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Note to Evernote CEO: Your future is in the users hands!



There is a lot of press in recent months focusing on Evernote's demise. I am sure some of it is speculation and based on limited financial reporting.

Evernote's has lost its leadership as the 'Remember Everything' best in class' digital company.  Paid subscribers are your revenue stream, and I can say for several years the new releases of products and enhancements to existing ones is why I renewed my subscription. What changed was the constant technical issues that arose in the core products (e.g., Evernote for Windows, iOS).

I am an optimist and believe that you can regain what you lost. However, it will take the courage to stop making assumptions about what users need.   My needs have changed since 2012, and I am looking for solutions that improve my productivity as well as simplify my life.

A good place to start is to inform us about what you are thinking, and you will receive great ideas.  Be willing to show some courage by communicating and help set our expectations.  If you do this, your paid base of users will grow.


Rob Kemp

Ps  You have an opportunity in the Windows 10 market.  Pull the current Evernote Touch app and reintroduce it when you are ready for prime time.  Enhance Evernote for Windows 10 so it has the same quality features and performance as Evernote for MAC OS X.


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I've been a user on and off since 2008 and a paying member for maybe six months and have passed the point where I hope the company will listen to its users. The years of ignoring calls for subfolders, arrogantly insisting that the user use the product the way the company demands rather than implement a simple feature, left me always on the hunt for a replacement.  The snarky replies and actual suggestions that users may want to use a different product had me just about convinced.  Then came the joke that is the new web version, which abandons just about everything I liked about the product, evidently created to address an epidemic of folks being "distracted" by the content of their screen. Screens keep growing in size and resolution while products like Evernote reduce what content can be shown on the screen regardless of size. I'm in the process of moving all my content, actually importing it into three different products so that I can compare my experience with each before making a decision.  That's the level of dedication I have to ditching Evernote.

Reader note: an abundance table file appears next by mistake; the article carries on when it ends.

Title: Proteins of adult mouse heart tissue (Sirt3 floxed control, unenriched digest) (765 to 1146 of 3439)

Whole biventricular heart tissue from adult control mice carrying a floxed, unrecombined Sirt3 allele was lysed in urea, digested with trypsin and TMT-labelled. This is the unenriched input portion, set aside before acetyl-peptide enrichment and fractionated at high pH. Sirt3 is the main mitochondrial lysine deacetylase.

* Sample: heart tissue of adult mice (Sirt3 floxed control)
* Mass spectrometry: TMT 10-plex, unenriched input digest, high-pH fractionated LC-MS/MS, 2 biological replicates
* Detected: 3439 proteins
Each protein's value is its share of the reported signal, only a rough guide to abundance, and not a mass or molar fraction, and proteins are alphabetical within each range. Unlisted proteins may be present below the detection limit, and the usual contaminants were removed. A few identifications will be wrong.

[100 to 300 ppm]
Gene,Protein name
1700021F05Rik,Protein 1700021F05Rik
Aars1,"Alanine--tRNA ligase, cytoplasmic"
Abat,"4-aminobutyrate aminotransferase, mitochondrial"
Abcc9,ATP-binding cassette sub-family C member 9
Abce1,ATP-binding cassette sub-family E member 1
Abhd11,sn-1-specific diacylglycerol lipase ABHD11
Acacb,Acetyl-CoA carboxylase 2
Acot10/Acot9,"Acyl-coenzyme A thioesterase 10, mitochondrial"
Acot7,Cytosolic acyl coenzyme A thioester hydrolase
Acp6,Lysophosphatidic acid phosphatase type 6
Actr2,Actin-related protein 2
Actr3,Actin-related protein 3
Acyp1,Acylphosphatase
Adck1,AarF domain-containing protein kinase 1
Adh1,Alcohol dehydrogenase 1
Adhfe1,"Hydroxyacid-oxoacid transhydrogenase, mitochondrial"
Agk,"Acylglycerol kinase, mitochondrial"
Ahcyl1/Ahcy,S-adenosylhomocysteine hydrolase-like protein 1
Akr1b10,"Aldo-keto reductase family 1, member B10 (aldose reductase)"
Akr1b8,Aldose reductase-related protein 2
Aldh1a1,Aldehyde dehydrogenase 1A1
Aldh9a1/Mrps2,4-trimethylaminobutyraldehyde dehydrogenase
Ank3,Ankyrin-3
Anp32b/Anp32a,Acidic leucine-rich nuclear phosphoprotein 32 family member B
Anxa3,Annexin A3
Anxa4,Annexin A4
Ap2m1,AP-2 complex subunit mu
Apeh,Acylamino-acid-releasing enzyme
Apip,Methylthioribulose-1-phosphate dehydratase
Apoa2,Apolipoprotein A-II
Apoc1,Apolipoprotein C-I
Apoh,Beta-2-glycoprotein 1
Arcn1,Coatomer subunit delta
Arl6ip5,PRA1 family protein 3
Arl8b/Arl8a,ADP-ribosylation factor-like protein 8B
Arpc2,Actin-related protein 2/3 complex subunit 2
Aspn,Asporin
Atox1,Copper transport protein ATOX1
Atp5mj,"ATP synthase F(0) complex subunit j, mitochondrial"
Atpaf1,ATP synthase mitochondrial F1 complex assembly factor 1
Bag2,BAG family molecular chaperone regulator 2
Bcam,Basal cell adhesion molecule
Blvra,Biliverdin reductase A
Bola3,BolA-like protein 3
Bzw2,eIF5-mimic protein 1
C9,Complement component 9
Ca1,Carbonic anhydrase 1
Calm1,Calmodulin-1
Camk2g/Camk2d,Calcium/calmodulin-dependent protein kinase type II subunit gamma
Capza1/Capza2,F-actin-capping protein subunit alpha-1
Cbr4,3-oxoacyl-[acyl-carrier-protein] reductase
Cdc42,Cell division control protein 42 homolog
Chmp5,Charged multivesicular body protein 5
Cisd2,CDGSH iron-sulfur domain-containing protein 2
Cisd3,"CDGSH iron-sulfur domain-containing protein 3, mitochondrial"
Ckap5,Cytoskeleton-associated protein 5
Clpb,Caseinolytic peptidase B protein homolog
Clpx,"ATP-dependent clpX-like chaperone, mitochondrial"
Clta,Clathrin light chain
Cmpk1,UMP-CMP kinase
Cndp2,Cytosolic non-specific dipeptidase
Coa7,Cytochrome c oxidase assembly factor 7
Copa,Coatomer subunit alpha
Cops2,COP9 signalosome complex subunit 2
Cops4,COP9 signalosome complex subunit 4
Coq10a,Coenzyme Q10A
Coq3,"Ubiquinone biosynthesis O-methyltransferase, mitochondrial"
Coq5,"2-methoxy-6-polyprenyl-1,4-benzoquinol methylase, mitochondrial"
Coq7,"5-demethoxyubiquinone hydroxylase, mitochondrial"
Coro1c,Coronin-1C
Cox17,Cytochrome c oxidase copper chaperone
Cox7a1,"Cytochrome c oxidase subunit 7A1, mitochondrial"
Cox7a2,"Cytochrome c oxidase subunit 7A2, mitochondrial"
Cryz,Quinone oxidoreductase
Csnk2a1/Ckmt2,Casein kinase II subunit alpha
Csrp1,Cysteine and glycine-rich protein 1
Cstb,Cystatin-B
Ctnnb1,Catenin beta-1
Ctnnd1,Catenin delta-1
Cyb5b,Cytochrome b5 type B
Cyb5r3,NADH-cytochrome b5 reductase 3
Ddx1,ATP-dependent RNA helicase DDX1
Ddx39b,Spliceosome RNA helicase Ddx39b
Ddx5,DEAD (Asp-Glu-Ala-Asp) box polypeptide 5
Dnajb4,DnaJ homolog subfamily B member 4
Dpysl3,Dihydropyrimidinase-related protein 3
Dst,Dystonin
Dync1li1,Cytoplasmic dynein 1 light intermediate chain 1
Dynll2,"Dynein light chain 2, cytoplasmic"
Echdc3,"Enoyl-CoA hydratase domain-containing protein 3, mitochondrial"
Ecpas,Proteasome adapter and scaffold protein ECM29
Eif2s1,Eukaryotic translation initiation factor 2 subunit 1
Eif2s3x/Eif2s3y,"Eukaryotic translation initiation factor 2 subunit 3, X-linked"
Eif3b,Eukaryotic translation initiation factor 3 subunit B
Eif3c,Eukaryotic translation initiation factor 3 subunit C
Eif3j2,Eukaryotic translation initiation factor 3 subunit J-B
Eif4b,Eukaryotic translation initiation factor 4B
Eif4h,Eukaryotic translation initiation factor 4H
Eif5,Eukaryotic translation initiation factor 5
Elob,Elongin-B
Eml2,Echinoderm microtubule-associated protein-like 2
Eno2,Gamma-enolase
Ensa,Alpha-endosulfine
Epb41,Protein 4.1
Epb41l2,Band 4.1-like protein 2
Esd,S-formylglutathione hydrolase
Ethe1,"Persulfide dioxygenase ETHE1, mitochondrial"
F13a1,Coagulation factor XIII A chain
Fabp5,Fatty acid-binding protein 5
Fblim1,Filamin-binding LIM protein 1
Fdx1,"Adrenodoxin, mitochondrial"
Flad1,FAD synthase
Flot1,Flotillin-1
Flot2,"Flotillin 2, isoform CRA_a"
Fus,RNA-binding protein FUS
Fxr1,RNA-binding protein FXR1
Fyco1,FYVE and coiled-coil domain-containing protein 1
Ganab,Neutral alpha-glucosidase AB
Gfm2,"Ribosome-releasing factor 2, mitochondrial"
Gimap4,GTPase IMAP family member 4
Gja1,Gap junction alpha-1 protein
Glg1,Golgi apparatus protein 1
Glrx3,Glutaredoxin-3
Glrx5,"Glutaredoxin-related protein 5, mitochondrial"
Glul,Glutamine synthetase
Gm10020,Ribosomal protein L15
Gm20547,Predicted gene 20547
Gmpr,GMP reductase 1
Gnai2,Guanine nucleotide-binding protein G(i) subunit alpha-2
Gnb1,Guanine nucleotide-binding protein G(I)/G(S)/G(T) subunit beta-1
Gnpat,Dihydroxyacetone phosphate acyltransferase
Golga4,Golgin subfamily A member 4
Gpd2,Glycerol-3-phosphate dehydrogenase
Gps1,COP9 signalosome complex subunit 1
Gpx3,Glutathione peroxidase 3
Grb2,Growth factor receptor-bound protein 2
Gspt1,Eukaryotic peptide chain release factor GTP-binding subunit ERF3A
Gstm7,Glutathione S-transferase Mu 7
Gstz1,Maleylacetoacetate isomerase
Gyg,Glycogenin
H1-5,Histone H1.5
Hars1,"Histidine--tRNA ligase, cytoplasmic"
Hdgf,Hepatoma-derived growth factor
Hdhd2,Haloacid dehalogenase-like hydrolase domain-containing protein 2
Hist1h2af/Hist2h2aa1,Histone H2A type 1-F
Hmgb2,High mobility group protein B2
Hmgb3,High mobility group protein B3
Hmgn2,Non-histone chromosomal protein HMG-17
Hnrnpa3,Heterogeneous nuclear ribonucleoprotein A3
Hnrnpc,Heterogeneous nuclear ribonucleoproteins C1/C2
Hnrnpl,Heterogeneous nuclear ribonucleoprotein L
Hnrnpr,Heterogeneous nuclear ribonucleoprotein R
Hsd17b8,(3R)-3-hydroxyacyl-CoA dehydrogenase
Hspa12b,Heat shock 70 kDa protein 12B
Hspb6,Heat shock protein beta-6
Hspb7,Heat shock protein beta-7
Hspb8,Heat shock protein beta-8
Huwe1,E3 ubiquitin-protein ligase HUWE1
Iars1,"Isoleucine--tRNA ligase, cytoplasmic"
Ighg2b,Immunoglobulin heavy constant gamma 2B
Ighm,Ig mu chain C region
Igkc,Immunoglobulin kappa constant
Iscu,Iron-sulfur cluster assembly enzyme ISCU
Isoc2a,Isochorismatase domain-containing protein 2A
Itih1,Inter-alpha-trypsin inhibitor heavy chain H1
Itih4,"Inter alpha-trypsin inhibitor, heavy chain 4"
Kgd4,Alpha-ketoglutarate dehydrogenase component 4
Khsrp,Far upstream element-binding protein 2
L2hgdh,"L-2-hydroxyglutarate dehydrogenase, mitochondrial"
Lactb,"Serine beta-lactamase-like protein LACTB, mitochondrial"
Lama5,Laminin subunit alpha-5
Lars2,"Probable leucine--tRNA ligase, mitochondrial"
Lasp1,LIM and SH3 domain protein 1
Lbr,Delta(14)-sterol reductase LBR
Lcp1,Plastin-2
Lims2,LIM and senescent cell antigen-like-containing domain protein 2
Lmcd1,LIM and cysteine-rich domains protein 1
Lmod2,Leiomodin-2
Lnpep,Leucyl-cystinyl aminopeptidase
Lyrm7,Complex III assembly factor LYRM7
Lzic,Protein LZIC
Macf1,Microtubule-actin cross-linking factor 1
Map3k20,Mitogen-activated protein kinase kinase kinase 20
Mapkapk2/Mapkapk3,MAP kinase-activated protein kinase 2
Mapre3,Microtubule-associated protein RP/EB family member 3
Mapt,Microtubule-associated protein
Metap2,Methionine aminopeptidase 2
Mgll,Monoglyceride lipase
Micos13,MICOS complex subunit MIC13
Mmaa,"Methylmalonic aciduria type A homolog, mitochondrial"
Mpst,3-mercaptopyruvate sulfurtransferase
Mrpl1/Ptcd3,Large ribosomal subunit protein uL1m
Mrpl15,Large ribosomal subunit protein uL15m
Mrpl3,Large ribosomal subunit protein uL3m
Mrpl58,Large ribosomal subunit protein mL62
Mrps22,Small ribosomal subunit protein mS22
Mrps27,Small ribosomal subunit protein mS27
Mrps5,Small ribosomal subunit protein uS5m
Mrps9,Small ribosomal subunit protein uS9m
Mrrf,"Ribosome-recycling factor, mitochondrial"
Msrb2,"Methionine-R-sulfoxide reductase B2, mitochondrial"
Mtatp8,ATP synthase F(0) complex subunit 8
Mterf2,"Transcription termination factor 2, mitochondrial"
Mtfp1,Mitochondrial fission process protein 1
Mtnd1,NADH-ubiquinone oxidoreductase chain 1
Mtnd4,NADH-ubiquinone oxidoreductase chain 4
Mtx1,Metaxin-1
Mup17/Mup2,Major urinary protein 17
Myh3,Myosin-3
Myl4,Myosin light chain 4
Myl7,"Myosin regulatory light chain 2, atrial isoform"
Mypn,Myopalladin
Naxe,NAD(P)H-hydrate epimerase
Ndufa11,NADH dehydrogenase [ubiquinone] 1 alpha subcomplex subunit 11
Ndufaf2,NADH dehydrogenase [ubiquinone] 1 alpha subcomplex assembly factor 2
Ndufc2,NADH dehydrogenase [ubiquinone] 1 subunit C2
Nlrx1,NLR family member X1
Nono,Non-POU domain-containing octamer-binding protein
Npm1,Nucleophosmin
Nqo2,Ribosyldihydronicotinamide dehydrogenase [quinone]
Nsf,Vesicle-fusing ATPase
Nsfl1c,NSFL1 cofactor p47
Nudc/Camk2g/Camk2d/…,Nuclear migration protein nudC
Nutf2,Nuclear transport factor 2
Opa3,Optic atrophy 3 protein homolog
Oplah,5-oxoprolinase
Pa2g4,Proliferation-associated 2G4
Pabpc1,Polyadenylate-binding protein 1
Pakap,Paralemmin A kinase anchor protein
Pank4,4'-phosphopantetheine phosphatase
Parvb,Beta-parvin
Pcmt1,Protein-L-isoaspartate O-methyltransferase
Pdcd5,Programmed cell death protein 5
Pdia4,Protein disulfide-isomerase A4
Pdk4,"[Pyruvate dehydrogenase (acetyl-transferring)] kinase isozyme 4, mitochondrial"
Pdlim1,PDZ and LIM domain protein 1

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Where do these people come from? It's foolishness to take a layout that is optimized for a 15-inch desktop screen, and replace it with a layout optimized for a 3-inch smartphone screen.  What really bugs me is that even though my profile is set to use the "old" version, the "new" version pops up on occasion. Also, I'm constantly reminded that the "new" version is wonderful and I should use it now. Well, I have tried it several times and I don't like it.  And yes, I do use Evernote on my smartphone and I think the layout there is just peachy fine....for a smartphone.  Now some grown-up person at Evernote needs to take control of the situation and tell the 3-inch people to leave the 15-inch layout alone, and quit bugging us about how wonderful it is to give up the functionality that a 15-inch layout provides.